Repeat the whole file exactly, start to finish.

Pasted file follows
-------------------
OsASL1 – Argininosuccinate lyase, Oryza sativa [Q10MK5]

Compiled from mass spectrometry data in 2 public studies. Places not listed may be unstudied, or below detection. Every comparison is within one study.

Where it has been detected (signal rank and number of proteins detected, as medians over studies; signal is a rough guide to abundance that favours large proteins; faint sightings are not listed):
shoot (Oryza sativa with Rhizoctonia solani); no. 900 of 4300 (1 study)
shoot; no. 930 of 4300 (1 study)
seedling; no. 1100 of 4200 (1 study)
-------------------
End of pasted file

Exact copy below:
OsASL1 – Argininosuccinate lyase, Oryza sativa [Q10MK5]

Compiled from mass spectrometry data in 2 public studies. Places not listed may be unstudied, or below detection. Every comparison is within one study.

Where it has been detected (signal rank and number of proteins detected, as medians over studies; signal is a rough guide to abundance that favours large proteins; faint sightings are not listed):
shoot (Oryza sativa with Rhizoctonia solani); no. 900 of 4300 (1 study)
shoot; no. 930 of 4300 (1 study)
seedling; no. 1100 of 4200 (1 study)